The 39th Season at the Wetumpka Depot Theatre is showcasing one of its major strengths in Karen Schaeffer's Girls' Weekend. -- The Depot players are adept at farce with all its bold comical strokes, fast-paced action, broad characterizations, and split-second timing, all of which are delivered in spades by director Brady Walker's cast of Depot veterans and newcomers. Girls' Weekend is an uproarious romp that has audiences cheering and laughing throughout the sometimes raunchy two acts.
The premise is simple: four women go to a remote cabin in the dead of winter without their men to ostensibly discuss the latest volume their book club is reading; however, it becomes clearer moment by moment that the amount of wine they collectively bring (along with a generous supply of marijuana) will sidetrack any literary discussion. And the fact that three of the foursome plot separately to meet up with their men for romance and devise elaborate signals that are coincidentally alike to make their secret assignations happen, the scene is set for the mayhem that follows.
Come a predictable snow storm that cuts them off from the world, and the men shivering outside awaiting the women's signals, and a local sheriff to further complicate their schemes, the plot twists abound in the madcap goings-on that Mr. Walker choreographs with attention to slamming doors, dropped trousers, hyper-sexed partners, and uninhibited performances.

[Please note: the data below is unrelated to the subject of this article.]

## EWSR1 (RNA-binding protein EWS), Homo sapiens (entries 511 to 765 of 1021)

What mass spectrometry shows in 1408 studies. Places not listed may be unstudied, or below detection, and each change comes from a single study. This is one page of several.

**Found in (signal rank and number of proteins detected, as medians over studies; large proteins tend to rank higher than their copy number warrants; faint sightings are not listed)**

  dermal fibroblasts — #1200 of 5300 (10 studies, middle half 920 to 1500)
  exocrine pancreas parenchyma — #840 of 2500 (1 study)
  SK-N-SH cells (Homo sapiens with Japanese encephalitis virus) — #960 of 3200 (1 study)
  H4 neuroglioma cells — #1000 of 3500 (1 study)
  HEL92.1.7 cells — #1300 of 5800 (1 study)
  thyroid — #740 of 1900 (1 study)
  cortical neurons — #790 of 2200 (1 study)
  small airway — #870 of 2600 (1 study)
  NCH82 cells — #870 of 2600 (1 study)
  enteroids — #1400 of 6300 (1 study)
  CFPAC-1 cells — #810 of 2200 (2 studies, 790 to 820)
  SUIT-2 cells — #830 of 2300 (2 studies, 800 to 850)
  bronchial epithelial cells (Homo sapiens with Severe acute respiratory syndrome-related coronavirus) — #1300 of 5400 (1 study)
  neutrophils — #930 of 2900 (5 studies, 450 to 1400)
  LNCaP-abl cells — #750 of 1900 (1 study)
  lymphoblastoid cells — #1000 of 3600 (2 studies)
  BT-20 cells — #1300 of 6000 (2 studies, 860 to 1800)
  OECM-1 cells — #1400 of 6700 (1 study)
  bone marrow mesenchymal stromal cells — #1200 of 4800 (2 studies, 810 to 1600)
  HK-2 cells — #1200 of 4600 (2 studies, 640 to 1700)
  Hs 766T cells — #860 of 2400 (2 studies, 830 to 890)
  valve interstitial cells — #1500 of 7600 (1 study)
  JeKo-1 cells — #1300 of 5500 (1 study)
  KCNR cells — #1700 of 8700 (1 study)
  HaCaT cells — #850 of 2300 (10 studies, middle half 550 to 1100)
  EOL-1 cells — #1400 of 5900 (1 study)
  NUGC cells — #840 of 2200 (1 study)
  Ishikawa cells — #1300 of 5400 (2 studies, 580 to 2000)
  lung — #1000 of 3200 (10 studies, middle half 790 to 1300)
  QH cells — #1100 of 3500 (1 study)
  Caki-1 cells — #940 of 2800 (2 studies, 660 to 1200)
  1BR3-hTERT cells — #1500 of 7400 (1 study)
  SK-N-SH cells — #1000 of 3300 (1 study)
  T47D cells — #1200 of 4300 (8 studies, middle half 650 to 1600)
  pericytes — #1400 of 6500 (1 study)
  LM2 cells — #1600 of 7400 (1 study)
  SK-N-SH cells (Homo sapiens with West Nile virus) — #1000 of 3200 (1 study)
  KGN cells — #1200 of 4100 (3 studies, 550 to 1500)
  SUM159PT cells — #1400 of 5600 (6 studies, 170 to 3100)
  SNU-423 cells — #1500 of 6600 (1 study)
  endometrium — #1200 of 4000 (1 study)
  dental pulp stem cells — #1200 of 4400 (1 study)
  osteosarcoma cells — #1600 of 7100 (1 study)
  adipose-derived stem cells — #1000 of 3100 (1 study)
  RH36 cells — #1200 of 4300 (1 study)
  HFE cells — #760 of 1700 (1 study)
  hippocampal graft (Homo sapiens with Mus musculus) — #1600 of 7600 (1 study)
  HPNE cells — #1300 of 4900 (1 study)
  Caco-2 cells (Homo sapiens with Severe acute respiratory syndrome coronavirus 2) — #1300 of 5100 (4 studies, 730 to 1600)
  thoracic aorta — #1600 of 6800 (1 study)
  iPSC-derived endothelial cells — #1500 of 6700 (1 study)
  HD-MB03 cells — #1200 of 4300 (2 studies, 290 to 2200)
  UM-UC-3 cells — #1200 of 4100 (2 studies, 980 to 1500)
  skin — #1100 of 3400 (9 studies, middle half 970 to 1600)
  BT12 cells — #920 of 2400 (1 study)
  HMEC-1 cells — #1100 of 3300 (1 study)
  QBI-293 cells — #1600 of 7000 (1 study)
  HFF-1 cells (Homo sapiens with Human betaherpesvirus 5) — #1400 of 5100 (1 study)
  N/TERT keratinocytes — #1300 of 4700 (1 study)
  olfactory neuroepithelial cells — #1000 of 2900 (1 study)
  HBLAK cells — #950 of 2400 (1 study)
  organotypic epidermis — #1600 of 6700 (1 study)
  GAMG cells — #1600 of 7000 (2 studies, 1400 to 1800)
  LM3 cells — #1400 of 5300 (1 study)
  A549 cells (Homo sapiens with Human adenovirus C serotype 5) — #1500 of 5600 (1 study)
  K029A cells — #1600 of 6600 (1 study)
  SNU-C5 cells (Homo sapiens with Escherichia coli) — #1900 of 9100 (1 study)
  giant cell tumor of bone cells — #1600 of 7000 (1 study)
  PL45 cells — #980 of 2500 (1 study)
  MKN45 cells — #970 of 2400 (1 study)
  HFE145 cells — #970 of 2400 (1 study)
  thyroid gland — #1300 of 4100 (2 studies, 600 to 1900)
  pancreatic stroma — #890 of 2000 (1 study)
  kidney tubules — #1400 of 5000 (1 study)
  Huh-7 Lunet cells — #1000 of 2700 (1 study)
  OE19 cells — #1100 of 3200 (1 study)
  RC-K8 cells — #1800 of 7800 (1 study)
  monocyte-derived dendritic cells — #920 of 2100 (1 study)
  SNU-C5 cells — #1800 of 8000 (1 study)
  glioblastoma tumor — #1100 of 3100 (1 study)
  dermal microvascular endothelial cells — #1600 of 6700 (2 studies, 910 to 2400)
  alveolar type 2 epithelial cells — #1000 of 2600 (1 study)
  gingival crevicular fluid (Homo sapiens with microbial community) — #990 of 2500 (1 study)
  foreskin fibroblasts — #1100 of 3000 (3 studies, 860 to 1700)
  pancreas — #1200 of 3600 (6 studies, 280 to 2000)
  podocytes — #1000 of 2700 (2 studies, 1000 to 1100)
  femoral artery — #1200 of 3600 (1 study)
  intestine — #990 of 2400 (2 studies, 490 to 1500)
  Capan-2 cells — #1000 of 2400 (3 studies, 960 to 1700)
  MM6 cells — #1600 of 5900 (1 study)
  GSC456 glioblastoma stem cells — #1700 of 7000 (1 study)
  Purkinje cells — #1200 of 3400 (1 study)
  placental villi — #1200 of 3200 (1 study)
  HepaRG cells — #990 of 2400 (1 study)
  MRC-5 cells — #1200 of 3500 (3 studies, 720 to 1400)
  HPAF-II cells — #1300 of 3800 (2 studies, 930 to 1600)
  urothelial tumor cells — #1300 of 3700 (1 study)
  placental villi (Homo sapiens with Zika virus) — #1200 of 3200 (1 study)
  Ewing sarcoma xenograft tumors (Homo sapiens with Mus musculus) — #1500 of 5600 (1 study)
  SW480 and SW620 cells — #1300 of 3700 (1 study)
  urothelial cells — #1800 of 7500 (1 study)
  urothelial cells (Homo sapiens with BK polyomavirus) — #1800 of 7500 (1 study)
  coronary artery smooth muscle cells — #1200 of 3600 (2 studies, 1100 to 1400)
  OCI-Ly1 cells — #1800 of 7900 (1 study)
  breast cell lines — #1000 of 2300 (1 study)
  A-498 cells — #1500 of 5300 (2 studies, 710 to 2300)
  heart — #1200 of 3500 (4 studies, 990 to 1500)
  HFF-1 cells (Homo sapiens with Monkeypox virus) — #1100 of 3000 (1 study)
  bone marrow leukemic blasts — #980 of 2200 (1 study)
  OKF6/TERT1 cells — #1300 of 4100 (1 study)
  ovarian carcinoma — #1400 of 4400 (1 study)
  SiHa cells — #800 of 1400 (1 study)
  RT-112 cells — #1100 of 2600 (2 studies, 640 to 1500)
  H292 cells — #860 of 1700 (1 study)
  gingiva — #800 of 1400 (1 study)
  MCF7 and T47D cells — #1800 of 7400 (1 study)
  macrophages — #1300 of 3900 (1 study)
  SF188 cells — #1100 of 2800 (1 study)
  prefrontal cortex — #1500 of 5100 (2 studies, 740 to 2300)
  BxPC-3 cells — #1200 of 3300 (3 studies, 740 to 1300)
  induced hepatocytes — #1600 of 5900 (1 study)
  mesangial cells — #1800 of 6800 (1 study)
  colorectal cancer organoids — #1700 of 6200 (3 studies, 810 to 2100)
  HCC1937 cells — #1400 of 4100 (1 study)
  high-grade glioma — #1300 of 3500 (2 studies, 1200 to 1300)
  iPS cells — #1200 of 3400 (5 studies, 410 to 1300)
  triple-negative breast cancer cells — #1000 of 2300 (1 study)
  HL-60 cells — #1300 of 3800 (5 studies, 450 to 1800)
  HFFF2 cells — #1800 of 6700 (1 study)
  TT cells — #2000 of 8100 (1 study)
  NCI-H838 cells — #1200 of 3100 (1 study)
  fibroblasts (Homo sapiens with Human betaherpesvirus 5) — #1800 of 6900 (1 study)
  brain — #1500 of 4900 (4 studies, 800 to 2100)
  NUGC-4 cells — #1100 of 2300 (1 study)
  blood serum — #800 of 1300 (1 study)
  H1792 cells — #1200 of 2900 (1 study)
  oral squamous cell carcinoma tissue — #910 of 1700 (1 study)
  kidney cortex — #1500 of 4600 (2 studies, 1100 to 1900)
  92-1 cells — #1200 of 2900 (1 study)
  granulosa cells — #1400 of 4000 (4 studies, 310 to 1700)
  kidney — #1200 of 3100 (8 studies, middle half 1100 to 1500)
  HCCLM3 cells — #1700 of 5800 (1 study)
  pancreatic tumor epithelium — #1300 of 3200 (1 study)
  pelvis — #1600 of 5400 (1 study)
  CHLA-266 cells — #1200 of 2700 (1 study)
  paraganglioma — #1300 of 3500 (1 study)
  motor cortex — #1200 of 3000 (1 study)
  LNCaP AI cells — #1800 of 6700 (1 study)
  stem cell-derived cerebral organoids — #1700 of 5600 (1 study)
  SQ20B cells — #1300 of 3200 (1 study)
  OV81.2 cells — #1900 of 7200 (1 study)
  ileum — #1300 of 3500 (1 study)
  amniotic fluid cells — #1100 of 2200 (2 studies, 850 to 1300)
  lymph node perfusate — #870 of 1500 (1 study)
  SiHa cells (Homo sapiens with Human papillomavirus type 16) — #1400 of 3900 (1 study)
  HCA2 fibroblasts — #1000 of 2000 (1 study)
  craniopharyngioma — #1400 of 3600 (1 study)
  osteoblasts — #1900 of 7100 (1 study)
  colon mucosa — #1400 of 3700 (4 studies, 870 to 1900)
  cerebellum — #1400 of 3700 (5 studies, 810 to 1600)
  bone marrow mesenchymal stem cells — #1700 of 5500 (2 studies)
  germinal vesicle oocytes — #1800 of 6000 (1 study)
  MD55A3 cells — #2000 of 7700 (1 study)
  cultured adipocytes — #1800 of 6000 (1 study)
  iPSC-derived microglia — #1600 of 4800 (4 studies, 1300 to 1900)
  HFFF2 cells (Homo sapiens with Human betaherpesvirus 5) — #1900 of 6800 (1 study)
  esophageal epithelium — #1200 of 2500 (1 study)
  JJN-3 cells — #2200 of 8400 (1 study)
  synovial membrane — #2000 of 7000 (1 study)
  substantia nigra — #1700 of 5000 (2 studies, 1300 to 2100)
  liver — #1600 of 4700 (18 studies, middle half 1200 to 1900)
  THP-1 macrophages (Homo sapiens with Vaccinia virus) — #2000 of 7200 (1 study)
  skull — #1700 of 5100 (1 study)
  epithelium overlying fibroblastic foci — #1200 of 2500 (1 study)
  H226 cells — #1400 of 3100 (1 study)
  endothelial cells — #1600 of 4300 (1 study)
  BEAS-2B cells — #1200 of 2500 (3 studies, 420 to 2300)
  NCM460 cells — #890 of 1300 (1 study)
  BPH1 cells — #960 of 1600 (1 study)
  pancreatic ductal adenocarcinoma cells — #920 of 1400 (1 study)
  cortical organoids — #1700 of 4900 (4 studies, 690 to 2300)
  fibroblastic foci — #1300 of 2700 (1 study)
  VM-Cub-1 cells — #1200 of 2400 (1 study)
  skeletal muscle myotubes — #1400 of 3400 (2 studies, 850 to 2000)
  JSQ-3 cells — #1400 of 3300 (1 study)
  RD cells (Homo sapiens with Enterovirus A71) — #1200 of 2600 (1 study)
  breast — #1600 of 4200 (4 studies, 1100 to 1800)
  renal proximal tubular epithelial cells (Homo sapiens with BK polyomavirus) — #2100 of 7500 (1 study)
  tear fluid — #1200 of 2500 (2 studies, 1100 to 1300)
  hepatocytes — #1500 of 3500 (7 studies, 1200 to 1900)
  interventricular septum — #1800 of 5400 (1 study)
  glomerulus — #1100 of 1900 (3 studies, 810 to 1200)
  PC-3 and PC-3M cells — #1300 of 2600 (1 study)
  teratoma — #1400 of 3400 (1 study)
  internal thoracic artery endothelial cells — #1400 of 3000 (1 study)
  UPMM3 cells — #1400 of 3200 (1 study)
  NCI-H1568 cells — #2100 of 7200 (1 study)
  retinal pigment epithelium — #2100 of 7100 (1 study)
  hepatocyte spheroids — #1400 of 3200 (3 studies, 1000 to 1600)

This is a well-toned ensemble of actors who unabashedly commit to the antics of the script, never losing sight of its comic possibilities: a shrug or a "look" or a dead-pan delivery, and mutual trust in one another helps make even the most bizarre behavior seem right.
A hapless sheriff [Lee Bridges], a couple determined to "make a baby" in the short time she is ovulating [Leanna Wallace and Brad Sinclair], a December/May couple trying to keep their relationship secret [Kristy Meanor and Blake Robertson], a Millennial woman and a local good-old-boy [Amber Rigby and Allen Jackson], and the weekend's hostess who gets drunk and stoned [Elaine Cash], and all the convoluted plot elements make for surprises galore, and almost constant laughter before an ending that restores much of the harmony that is well earned.
Well done, Depot Players.